A National Opt-Out day has been organized for fliers tired of the Transportation Security Administration’s (TSA) security measures infringing on their rights. National Opt-Out Day is scheduled for Nov. 24. Supporters of National Opt-Out Day are asked to veto passing through a full-body scanner and instead choose to receive the new and equally controversial enhanced pat down. Organizers hope, according to optoutday.com, that fliers will experience the enhanced pat down, and “If they do not like the current procedures when they go through it, they should voice their opinion to the airlines and their Members of Congress.”
My last flight was in June of 2009, when I traveled from my home in northwestern Illinois to northeastern Louisiana. I left the Moline, IL, airport on a typical weekday afternoon with a few dozen other people destined for Memphis. Of the 10 to 20 people passing through airport security with me, I was the lucky recipient of a random pat down.
To this day, I’m unsure if it was my white, short-sleeve blazer that caught the screener’s eye, or the fact that I was a five-foot woman smiling entirely too much at the prospect of seeing her family for the first time in three years. Whatever the reason, I found the pat-down annoying, considering I had done nothing to set off the existing metal detectors and had thoroughly cross-checked TSA guidelines before traveling and met every last one. I even ditched my favorite underwire bra for the metal detectors, just in case!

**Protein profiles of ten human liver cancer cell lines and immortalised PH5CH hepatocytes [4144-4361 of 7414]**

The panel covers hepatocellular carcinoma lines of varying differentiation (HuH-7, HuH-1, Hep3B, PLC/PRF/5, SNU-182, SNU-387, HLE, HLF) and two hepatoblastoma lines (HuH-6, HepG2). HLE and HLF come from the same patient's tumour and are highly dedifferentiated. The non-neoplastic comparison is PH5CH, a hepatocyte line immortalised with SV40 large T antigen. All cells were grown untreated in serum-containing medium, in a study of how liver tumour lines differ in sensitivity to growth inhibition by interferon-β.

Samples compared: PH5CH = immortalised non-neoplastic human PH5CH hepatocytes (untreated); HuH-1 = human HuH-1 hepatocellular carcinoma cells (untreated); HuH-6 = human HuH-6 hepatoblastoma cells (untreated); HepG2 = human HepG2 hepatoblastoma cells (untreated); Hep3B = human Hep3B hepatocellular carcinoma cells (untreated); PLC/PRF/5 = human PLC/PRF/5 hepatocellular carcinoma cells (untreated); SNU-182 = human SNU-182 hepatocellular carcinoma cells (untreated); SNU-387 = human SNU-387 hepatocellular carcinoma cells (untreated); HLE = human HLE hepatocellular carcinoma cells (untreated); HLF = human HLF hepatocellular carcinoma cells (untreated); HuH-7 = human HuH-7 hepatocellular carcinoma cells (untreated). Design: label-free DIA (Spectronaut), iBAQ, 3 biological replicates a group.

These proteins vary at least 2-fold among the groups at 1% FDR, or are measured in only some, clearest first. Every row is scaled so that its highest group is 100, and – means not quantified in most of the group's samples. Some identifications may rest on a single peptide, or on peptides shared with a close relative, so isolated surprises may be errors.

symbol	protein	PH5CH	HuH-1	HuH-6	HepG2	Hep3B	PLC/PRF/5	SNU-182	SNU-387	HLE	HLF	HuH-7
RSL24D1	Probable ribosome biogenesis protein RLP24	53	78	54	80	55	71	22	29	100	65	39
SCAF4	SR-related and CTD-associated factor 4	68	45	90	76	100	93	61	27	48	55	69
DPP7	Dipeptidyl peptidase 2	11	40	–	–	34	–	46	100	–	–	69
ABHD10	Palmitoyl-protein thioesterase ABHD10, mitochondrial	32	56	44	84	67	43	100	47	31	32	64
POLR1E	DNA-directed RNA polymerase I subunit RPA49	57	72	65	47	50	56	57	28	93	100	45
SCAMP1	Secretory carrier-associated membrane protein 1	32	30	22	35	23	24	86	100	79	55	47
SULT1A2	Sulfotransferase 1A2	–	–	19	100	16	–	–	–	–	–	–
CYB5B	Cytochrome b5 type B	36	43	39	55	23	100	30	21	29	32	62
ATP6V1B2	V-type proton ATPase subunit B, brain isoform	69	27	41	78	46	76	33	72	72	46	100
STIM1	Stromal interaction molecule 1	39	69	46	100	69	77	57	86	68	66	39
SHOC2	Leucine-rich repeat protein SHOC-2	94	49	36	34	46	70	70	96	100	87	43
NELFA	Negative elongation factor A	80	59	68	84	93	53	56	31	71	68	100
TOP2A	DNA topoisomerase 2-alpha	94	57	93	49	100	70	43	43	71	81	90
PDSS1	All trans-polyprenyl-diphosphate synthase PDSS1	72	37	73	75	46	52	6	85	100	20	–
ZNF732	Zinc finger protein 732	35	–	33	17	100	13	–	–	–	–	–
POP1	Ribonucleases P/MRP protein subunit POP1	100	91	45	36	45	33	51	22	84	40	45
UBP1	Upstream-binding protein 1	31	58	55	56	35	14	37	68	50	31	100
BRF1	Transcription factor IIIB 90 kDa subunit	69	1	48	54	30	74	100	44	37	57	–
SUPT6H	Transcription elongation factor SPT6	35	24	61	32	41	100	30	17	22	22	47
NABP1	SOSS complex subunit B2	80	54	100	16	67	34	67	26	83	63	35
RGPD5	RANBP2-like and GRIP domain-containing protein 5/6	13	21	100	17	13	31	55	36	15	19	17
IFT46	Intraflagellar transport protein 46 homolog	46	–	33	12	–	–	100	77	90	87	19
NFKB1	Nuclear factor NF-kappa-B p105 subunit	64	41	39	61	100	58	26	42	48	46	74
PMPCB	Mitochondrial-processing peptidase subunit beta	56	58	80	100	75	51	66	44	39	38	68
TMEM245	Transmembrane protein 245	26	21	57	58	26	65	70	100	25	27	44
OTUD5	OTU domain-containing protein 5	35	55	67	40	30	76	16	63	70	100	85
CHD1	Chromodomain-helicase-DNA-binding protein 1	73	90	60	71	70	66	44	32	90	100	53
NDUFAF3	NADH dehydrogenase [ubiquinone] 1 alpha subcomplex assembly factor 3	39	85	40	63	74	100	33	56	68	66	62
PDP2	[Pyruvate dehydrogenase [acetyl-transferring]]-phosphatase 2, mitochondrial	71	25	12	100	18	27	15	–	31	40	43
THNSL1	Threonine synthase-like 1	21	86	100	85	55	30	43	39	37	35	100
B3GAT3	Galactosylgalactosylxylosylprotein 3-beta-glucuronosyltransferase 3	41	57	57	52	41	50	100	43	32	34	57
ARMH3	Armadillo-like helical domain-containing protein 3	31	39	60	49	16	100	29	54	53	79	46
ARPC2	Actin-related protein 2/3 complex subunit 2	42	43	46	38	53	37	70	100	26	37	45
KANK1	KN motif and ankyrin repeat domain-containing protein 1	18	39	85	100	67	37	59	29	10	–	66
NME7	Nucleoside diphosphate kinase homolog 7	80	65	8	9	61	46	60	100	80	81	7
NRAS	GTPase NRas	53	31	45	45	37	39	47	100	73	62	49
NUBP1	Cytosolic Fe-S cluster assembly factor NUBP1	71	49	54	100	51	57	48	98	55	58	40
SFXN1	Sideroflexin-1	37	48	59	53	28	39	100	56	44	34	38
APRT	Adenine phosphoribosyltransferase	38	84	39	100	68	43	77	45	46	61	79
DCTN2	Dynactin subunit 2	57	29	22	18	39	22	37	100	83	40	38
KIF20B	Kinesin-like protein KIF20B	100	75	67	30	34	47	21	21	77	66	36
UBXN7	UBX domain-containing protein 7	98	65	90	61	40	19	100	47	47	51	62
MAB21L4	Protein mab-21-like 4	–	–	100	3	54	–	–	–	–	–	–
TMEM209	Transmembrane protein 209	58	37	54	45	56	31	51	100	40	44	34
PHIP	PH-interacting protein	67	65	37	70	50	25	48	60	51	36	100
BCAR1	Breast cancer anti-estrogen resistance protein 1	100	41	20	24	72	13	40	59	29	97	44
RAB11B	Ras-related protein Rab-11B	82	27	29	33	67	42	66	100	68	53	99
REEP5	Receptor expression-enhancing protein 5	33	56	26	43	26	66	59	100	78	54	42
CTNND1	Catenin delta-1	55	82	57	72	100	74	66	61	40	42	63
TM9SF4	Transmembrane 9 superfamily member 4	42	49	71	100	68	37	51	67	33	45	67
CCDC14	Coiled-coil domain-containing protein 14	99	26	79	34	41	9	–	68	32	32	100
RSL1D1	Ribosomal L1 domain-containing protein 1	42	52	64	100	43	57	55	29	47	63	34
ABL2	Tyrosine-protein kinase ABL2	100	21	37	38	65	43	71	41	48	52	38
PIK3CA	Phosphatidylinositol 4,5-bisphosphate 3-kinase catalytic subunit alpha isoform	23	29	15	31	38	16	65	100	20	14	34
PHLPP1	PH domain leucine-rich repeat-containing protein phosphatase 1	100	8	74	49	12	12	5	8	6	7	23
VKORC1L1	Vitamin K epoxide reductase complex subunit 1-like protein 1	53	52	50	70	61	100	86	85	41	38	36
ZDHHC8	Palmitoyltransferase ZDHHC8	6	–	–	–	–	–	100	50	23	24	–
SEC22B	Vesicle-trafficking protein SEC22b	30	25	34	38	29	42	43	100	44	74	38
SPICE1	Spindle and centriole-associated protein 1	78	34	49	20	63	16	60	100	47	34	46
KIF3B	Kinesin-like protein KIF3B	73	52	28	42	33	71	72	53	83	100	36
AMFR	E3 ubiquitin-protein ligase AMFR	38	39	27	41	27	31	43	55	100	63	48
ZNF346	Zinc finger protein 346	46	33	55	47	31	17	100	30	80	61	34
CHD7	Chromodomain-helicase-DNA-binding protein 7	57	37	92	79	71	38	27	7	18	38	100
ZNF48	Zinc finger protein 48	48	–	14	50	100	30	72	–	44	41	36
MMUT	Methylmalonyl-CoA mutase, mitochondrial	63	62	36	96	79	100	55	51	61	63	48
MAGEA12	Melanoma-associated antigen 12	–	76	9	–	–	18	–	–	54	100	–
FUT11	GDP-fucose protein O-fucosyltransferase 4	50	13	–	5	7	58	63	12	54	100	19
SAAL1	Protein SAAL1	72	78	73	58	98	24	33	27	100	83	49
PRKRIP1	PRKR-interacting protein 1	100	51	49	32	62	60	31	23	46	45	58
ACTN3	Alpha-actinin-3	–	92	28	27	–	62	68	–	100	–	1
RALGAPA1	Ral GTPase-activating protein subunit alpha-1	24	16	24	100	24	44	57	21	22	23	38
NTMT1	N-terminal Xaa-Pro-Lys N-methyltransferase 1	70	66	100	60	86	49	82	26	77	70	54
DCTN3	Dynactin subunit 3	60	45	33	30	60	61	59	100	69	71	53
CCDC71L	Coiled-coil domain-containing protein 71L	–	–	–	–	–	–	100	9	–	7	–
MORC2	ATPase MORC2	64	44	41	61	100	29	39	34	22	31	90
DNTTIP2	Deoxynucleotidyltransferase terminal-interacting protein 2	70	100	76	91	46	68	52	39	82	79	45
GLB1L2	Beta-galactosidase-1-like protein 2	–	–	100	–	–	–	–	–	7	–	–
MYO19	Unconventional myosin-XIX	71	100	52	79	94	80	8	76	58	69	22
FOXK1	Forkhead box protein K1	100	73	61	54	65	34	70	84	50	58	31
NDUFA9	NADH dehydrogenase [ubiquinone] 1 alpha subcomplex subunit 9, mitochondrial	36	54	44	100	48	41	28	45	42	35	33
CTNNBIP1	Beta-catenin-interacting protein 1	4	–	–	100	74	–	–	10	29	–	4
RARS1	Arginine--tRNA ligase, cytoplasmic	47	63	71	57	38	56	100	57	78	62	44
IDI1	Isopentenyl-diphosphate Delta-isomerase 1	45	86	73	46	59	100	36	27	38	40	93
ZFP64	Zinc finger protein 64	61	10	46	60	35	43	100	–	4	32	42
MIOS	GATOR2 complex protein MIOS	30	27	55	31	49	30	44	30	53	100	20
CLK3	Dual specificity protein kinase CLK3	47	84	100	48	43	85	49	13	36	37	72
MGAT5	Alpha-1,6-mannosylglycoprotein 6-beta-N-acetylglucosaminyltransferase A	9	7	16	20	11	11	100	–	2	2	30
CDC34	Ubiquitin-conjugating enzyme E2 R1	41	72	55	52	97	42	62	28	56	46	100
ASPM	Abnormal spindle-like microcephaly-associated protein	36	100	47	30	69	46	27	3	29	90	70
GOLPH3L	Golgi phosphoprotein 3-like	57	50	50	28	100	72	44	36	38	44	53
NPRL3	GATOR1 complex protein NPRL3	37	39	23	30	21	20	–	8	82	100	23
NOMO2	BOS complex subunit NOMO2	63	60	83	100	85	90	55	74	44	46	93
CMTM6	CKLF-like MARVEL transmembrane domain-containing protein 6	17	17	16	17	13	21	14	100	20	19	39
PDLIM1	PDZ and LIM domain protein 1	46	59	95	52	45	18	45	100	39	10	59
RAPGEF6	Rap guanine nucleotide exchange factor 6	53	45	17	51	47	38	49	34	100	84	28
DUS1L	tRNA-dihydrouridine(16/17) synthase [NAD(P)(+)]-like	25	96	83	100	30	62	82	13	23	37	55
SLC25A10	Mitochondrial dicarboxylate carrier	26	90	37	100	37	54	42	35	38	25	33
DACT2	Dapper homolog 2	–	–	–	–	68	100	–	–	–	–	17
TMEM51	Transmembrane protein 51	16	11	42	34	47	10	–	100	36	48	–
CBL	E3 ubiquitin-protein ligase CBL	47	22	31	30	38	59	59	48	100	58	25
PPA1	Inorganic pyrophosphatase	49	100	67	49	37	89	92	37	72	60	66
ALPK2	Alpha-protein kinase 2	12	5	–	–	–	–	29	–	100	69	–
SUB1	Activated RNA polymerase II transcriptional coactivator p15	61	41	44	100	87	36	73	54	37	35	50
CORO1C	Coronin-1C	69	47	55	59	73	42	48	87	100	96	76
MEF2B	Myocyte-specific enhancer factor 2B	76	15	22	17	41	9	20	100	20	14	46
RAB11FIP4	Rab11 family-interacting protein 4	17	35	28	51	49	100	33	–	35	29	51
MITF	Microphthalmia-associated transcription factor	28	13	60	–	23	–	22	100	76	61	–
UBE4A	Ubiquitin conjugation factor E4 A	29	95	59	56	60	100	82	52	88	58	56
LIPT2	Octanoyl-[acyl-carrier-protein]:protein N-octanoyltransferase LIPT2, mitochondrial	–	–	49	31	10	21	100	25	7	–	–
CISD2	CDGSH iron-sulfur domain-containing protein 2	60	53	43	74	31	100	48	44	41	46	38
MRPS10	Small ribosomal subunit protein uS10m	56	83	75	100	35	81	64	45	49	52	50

With these new measures, I am unsure I would fly even if an emergency need for travel arose. I was planning on flying to Louisiana again in early 2011, but now will likely choose otherwise. Renting a car for several days ends up at a relatively even cost comparison with round-trip airfare, and I would rather deal with 10 extra hours on the road instead of two hands patting me up my thighs until they meet bone resistance.
If you’re not my husband or a medical professional with a good reason, you don’t touch my pubic bone. Call me modest, but I have a line! It is crossed when I have a completely clear criminal record, no traffic tickets, and no library fines, yet can still be treated like a blurred-out face on “COPS.” When the only options for flying are a full-body scan or an enhanced pat-down, an “If not this, then that” choice is unacceptable.
Opting out of body scans at the airports and voicing our opinions on new security procedures is to take a step toward reestablishing a standard of decency that law-abiding American citizens expect to be treated with, both in the air and on the ground.
Carl Unger. “Group Plans National Opt-Out Day to Protest Airport Security.” Smarter Travel.
Linda Loyd. “New TSA pat-downs rile pilots, unnerve passengers.” St. Augustine.com.